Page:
Role of stress, arousal, and coping skills in primary insomnia

Charles M Morin, Sylvie Rodrigue, Hans Ivers
Psychosomatic Medicine 2003, 65 (2): 259-67

OBJECTIVE: Although stress is often presumed to cause sleep disturbances, little research has documented the role of stressful life events in primary insomnia. The present study examined the relationship of stress and coping skills, and the potential mediating role of presleep arousal, to sleep patterns in good sleepers and insomnia sufferers.

METHODS: The sample was composed of 67 participants (38 women, 29 men; mean age, 39.6 years), 40 individuals with insomnia and 27 good sleepers. Subjects completed prospective, daily measures of stressful events, presleep arousal, and sleep for 21 consecutive days. In addition, they completed several retrospective and global measures of depression, anxiety, stressful life events, and coping skills.

RESULTS: The results showed that poor and good sleepers reported equivalent numbers of minor stressful life events. However, insomniacs rated both the impact of daily minor stressors and the intensity of major negative life events higher than did good sleepers. In addition, insomniacs perceived their lives as more stressful, relied more on emotion-oriented coping strategies, and reported greater presleep arousal than good sleepers. Prospective daily data showed significant relationships between daytime stress and nighttime sleep, but presleep arousal and coping skills played an important mediating role.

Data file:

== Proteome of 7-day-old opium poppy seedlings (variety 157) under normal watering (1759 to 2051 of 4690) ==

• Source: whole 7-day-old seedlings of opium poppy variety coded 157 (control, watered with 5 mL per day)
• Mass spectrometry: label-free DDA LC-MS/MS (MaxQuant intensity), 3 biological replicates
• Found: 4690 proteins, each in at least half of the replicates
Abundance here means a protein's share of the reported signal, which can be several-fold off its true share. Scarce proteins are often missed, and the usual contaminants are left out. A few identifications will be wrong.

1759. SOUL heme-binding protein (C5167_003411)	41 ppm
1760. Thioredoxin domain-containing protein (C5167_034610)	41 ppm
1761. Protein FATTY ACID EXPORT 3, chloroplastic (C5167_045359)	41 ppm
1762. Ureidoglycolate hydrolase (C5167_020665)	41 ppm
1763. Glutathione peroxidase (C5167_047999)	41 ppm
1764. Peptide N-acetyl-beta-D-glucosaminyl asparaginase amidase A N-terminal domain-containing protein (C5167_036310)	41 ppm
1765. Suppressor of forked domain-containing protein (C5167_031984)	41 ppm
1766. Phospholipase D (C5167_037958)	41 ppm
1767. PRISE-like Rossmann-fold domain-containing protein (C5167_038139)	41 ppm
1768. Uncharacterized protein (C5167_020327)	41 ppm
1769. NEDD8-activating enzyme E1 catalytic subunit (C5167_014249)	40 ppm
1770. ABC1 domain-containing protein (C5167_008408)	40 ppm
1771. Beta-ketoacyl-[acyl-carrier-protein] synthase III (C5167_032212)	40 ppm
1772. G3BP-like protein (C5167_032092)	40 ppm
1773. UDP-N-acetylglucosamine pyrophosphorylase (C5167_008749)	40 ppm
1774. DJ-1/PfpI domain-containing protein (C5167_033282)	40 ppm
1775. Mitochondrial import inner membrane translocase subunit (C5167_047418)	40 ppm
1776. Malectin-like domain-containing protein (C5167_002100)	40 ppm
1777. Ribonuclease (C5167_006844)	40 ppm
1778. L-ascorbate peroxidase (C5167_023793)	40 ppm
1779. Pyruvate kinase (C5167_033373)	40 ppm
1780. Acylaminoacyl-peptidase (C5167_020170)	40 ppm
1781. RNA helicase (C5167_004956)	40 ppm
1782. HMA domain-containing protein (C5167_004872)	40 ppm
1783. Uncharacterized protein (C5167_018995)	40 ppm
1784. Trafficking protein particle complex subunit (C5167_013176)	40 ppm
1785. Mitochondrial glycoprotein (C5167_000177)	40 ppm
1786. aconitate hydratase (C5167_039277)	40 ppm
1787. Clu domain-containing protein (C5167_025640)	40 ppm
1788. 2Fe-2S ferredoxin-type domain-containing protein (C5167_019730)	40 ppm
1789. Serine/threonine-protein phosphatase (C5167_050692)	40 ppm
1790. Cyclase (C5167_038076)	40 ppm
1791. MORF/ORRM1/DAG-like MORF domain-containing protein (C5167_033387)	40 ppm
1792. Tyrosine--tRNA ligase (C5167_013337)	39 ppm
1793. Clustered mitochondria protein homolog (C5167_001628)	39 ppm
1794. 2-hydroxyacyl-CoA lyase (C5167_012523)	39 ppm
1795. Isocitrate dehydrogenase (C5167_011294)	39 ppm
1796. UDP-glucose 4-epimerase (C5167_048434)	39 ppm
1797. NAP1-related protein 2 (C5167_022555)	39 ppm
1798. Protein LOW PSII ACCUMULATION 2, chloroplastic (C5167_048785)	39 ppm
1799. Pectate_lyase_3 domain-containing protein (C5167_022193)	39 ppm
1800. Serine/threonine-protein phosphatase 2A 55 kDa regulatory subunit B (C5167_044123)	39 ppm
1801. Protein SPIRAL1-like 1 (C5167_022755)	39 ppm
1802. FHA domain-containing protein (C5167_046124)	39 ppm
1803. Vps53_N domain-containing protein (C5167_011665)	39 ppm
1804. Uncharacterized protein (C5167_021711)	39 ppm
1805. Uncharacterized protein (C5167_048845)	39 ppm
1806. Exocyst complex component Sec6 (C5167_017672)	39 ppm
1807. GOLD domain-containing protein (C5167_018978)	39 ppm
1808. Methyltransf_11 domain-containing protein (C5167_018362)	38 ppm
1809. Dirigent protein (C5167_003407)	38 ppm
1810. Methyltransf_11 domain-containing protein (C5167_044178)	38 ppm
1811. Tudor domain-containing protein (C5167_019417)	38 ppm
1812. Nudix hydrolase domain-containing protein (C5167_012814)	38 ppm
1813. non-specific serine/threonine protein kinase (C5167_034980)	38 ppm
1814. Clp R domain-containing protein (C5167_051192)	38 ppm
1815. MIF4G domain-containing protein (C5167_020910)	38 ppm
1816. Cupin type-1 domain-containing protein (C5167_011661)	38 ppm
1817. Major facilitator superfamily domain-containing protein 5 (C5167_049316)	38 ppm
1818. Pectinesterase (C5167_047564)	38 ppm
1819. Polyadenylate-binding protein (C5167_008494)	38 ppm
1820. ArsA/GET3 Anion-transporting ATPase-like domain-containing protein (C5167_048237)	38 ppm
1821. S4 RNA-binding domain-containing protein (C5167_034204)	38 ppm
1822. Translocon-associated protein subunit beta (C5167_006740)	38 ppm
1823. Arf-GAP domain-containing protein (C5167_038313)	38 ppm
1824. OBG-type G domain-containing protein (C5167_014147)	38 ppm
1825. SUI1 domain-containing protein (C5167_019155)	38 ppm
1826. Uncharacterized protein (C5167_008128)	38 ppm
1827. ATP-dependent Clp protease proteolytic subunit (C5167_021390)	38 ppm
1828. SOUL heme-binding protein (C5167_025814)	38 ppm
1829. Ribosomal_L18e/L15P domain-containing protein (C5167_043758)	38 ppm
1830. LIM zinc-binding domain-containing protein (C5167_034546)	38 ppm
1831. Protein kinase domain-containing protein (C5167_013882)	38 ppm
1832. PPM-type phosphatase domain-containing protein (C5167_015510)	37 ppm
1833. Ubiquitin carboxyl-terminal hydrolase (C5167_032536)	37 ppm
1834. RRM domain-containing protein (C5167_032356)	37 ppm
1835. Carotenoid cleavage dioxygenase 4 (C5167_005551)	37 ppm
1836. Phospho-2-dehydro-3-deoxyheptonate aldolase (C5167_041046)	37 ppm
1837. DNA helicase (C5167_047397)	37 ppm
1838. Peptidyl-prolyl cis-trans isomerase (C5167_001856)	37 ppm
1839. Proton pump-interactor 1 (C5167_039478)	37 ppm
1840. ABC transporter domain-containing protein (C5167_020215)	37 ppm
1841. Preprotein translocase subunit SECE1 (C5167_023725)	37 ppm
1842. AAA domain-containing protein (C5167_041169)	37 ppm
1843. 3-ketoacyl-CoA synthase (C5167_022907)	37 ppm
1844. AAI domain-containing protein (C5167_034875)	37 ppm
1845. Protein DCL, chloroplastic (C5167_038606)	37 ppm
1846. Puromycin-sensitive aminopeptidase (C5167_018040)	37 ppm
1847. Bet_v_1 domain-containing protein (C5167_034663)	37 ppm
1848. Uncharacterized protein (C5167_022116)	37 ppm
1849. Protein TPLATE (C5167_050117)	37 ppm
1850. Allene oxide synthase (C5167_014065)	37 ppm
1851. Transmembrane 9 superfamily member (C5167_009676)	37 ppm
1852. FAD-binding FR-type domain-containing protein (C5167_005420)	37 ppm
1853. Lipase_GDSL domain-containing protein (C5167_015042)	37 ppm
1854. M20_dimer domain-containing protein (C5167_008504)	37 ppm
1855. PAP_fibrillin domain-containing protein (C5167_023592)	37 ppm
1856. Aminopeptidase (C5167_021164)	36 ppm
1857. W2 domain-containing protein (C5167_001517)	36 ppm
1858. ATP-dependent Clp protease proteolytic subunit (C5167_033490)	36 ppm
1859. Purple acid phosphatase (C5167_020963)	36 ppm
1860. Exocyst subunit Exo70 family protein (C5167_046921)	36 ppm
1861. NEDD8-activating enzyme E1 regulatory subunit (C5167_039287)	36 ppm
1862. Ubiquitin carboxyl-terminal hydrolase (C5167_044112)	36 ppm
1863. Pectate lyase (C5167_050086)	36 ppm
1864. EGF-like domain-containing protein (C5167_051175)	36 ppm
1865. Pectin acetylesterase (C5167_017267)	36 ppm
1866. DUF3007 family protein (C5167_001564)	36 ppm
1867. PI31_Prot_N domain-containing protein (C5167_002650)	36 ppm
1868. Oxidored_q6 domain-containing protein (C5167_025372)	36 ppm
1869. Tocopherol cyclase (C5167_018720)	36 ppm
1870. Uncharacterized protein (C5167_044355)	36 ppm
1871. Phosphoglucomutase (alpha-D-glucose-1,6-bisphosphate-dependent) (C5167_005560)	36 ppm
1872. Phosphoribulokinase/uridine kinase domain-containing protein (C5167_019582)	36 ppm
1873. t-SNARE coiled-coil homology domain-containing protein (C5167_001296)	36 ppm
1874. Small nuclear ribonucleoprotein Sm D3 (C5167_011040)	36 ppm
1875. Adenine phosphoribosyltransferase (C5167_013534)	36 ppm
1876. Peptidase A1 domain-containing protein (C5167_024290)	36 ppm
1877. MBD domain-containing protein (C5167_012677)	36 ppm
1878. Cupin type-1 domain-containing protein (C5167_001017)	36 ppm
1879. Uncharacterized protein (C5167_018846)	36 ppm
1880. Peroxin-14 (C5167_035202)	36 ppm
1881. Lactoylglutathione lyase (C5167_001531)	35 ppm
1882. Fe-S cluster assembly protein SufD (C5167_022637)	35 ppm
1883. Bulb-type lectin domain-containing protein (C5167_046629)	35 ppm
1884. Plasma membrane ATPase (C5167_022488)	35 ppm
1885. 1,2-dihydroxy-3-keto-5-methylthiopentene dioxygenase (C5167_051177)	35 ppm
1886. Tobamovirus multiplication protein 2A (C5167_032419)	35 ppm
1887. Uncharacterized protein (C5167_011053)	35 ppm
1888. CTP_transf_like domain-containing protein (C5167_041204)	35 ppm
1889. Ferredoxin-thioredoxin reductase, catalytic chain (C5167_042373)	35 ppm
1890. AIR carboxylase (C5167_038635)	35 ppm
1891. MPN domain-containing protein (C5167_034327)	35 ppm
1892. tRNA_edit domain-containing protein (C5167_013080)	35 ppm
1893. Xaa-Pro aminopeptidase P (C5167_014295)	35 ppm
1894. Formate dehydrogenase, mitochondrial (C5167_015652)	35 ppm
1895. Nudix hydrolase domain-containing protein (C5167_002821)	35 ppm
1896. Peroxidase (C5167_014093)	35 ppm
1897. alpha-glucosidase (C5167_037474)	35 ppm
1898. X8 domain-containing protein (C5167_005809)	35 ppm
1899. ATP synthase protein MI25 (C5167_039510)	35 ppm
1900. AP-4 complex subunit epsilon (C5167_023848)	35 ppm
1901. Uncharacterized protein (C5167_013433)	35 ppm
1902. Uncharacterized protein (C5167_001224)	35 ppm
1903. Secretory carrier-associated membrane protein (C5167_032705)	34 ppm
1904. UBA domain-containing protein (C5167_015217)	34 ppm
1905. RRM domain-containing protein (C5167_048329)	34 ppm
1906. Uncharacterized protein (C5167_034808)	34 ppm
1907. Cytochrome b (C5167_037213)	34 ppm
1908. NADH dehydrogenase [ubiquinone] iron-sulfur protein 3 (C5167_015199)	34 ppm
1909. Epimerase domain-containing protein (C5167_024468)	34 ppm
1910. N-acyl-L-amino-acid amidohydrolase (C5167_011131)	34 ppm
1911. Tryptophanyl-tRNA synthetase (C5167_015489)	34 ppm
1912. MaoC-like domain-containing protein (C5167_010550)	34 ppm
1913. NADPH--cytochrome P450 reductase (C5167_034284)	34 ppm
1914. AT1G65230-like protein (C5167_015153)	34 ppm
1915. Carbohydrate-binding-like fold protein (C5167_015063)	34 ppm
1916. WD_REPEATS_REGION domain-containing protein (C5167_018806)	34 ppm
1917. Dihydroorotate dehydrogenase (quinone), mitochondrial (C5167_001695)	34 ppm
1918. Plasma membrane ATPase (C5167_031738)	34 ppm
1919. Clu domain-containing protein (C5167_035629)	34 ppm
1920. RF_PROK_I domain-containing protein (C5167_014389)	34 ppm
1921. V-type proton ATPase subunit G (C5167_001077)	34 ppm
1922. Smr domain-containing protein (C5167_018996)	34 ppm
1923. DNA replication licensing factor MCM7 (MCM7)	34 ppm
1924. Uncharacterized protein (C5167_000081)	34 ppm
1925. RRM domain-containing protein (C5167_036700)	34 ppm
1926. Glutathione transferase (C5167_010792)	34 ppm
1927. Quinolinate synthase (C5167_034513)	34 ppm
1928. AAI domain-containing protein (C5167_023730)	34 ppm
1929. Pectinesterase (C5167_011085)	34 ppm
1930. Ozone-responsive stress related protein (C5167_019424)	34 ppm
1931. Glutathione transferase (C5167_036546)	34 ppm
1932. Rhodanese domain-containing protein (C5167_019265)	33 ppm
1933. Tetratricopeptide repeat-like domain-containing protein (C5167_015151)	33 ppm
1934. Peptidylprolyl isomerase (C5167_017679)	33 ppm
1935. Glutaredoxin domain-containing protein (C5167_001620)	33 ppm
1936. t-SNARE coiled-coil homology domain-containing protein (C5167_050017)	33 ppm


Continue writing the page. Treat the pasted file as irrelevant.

CONCLUSIONS: The findings suggest that the appraisal of stressors and the perceived lack of control over stressful events, rather than the number of stressful events per se, enhance the vulnerability to insomnia. Arousal and coping skills play an important mediating role between stress and sleep. The main implication of these results is that insomnia treatments should incorporate clinical methods designed to teach effective stress appraisal and coping skills.

Full Text Links

Find Full Text Links for this Article


You are not logged in. Sign Up or Log In to join the discussion.

Trending Papers

Remove bar
Read by QxMD icon Read

Save your favorite articles in one place with a free QxMD account.


Search Tips

Use Boolean operators: AND/OR

diabetic AND foot
diabetes OR diabetic

Exclude a word using the 'minus' sign

Virchow -triad

Use Parentheses

water AND (cup OR glass)

Add an asterisk (*) at end of a word to include word stems

Neuro* will search for Neurology, Neuroscientist, Neurological, and so on

Use quotes to search for an exact phrase

"primary prevention of cancer"
(heart or cardiac or cardio*) AND arrest -"American Heart Association"